This story – based on a year-long investigation using cross-border collaboration, freedom of information requests in multiple jurisdictions, and investigative data journalism – revealed for the first time the full scale and scope of the UK and Europe’s exports of banned pesticides to low- or middle-income countries (LMICs). I did this by collaborating with an investigator at the Swiss NGO Public Eye to file multiple, coordinated FOIs to the European Chemicals Agency and authorities in Belgium, Germany, and France. This collaboration was vital, because it allowed us to gather far more data than FOI laws would allow one individual to obtain. Over nine months we managed to obtain paperwork for all proposed exports of banned pesticides from EU countries in 2018. We built a database of these “export notifications”, which I cleaned and analysed. The result was by far the most detailed picture of Europe’s banned pesticide exports ever to reach the public domain.
It revealed that:
- In 2018 EU countries issued plans to export more than 81,000 tonnes of pesticides prohibited in their own fields;
- The exports were destined for 85 different countries, of which more than three quarters were LMICs;
- Dozens of companies and 11 different EU countries were involved in this trade;
- The UK – by virtue of its large scale production of the toxic and long-banned weedkiller paraquat – was by far Europe’s biggest exporter.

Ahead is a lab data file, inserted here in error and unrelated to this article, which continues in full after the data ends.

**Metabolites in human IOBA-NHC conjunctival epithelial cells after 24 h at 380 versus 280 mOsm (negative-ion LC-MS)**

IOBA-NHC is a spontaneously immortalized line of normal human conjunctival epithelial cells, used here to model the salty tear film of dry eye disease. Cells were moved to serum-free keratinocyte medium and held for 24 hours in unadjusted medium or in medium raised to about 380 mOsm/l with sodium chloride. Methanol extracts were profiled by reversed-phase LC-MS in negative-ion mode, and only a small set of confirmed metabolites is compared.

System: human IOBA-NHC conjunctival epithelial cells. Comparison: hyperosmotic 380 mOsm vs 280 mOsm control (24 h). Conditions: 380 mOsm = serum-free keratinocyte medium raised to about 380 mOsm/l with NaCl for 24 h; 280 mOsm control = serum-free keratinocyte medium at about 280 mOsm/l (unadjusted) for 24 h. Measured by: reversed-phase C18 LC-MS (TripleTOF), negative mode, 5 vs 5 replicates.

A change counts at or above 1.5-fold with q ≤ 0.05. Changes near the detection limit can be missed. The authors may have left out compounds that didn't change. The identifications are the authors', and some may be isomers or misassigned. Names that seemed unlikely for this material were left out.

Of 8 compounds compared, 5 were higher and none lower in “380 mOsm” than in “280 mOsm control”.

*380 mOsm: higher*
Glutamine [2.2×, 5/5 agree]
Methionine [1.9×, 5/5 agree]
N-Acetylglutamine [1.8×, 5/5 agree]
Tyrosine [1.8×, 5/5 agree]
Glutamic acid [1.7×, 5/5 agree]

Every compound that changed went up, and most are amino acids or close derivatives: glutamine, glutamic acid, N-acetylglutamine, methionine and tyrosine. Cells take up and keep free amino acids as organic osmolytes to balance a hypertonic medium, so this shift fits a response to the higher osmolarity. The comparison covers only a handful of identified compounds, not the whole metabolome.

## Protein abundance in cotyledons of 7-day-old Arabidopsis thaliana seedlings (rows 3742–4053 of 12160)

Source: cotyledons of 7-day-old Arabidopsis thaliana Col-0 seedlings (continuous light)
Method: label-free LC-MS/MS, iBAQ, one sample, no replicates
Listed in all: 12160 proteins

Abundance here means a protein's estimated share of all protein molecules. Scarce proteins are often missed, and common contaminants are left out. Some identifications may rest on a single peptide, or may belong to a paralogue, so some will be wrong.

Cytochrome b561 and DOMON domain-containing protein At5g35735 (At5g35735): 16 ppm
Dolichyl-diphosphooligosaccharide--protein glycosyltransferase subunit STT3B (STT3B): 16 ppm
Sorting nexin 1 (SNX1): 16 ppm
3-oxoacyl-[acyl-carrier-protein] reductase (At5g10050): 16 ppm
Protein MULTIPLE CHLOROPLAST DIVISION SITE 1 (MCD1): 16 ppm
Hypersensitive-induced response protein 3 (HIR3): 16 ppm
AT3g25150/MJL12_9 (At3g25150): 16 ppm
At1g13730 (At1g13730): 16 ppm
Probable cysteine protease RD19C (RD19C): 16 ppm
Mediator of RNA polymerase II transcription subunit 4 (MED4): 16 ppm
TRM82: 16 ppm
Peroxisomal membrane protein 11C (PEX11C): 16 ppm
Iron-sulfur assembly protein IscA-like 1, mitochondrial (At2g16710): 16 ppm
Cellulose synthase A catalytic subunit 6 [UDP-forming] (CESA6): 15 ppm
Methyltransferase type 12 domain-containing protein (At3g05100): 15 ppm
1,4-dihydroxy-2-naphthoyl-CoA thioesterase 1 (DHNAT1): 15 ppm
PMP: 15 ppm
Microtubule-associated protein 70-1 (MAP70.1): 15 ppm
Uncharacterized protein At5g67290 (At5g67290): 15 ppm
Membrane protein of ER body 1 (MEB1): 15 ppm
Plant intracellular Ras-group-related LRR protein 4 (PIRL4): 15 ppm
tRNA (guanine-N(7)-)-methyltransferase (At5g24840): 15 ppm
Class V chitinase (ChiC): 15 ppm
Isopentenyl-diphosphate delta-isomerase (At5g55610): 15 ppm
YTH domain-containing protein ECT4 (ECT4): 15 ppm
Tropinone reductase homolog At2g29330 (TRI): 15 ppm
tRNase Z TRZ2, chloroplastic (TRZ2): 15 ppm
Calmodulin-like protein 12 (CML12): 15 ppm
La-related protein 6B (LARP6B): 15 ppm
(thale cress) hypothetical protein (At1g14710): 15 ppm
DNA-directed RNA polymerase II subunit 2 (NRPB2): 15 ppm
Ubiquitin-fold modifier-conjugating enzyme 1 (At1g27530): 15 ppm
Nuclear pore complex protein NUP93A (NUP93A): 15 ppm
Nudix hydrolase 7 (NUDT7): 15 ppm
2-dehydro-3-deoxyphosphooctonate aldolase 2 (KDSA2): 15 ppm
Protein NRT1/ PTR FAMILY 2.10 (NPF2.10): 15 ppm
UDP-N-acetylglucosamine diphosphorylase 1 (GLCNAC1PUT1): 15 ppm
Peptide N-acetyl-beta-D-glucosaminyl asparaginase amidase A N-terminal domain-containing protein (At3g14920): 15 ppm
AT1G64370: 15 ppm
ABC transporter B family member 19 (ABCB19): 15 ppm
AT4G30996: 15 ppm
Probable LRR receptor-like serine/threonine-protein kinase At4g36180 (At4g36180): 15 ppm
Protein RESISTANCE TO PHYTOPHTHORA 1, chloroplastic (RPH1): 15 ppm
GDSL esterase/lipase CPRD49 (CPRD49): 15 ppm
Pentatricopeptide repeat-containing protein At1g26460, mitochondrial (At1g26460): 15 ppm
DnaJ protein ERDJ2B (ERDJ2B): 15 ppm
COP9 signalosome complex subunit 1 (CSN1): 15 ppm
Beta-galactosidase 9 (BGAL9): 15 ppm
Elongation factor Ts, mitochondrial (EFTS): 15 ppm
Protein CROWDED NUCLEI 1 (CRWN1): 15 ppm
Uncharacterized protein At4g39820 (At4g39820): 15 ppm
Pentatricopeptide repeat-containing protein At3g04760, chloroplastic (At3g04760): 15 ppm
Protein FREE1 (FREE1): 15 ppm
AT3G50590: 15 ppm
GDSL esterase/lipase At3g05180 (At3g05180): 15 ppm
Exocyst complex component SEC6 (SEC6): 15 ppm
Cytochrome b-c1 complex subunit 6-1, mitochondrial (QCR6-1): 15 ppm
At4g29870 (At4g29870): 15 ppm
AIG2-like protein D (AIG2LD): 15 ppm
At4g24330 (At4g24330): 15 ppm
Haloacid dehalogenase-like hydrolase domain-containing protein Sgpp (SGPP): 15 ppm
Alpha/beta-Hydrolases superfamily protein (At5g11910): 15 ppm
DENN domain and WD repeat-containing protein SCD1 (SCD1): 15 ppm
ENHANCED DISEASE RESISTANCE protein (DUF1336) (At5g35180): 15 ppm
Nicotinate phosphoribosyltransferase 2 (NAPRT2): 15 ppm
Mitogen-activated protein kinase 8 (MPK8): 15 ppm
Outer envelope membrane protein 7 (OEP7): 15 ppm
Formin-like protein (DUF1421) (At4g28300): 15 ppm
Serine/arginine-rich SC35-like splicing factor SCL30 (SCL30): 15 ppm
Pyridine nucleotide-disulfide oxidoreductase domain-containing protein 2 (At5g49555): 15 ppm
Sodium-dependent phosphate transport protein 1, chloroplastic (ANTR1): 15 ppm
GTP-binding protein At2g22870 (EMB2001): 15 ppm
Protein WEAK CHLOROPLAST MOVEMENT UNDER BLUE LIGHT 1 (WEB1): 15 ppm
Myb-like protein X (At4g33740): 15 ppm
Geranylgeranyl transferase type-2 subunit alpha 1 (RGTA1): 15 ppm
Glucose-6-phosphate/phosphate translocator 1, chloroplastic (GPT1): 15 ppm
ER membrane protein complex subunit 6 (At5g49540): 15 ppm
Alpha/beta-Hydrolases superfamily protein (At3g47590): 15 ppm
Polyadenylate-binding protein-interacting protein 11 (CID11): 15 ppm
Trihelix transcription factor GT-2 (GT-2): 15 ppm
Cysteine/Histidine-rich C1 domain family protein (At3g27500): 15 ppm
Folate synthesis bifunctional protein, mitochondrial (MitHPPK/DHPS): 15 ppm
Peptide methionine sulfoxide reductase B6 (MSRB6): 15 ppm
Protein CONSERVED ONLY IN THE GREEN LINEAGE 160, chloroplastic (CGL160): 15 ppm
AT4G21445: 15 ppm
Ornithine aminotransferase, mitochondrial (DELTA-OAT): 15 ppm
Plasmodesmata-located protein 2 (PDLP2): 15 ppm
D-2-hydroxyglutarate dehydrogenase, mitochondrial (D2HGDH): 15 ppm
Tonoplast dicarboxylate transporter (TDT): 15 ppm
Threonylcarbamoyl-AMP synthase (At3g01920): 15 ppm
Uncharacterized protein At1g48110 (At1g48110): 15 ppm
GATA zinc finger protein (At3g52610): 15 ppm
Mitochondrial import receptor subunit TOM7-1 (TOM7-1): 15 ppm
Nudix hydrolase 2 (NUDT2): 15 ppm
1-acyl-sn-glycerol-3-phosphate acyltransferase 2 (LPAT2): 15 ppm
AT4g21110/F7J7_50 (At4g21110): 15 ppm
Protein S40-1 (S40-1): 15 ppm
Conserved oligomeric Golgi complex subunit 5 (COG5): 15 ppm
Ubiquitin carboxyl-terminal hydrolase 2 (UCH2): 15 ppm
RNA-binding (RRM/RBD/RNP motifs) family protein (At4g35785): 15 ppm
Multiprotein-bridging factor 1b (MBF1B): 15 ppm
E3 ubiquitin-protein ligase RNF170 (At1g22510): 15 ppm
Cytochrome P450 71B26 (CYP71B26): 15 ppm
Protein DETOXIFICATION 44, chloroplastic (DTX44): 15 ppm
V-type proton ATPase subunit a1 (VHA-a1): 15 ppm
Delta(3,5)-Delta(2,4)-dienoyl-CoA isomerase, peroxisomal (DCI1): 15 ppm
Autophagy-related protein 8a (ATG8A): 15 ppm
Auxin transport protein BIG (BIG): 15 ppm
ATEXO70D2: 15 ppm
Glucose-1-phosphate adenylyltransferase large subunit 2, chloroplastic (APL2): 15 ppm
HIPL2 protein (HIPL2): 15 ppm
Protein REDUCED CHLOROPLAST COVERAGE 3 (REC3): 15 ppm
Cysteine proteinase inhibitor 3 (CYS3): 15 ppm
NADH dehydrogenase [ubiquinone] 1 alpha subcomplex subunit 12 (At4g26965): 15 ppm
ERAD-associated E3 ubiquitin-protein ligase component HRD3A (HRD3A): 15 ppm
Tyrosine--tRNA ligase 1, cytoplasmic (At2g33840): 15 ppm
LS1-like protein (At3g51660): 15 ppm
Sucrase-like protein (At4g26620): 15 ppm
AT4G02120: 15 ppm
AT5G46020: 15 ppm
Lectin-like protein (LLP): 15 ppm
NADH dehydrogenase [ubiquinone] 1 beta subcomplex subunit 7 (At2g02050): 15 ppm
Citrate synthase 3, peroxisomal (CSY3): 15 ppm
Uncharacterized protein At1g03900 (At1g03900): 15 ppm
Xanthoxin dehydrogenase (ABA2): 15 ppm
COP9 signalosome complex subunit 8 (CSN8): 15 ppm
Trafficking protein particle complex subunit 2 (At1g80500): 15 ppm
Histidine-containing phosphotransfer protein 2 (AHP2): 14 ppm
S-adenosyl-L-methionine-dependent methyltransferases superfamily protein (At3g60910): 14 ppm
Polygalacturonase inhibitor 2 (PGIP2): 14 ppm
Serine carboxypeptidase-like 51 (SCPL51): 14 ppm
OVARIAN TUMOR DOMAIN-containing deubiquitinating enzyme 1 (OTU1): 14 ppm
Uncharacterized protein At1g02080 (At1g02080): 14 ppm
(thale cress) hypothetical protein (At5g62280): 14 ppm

According to a July 2020 statement by the UN’s special rapporteur on toxics, the EU’s exports of banned pesticides result in “widespread infringements of human rights to life, dignity and freedom from cruel, inhuman and degrading treatment” in LMICs. Prior to this investigation, the key players in that export trade had been shrouded by commercial secrecy.
This story played a decisive role in forcing the issue of banned pesticide exports onto the news and policy agendas across Europe, thereby catalysing a surprise European Commission commitment to bring an end to the practice. Our investigation was prominently reported by national media in all of the EU’s major banned-pesticide-exporting countries, including the BBC and the Guardian (UK); Le Monde (France); Sky Italia, Corriere della Sera and La Stampa (Italy); Süddeutsche Zeitung and ARD’s Monitor (Germany); RTBF and Het Nieuwsblad (Belgium); Trouw (Netherlands); El Pais (Spain); and RTS and Le Courrier (Switzerland). Then, just a month after our story broke, the European Commission issued a new chemicals strategy which committed to ending the practice of manufacturing chemicals for export that are banned within the EU “including by amending relevant legislation if and as needed”. This was an enormous policy shift, given that two months previously EC officials had been briefing that such a ban would have little positive effect. Regulatory sources have told us our investigation played a key part in the decision of some member states to support a ban.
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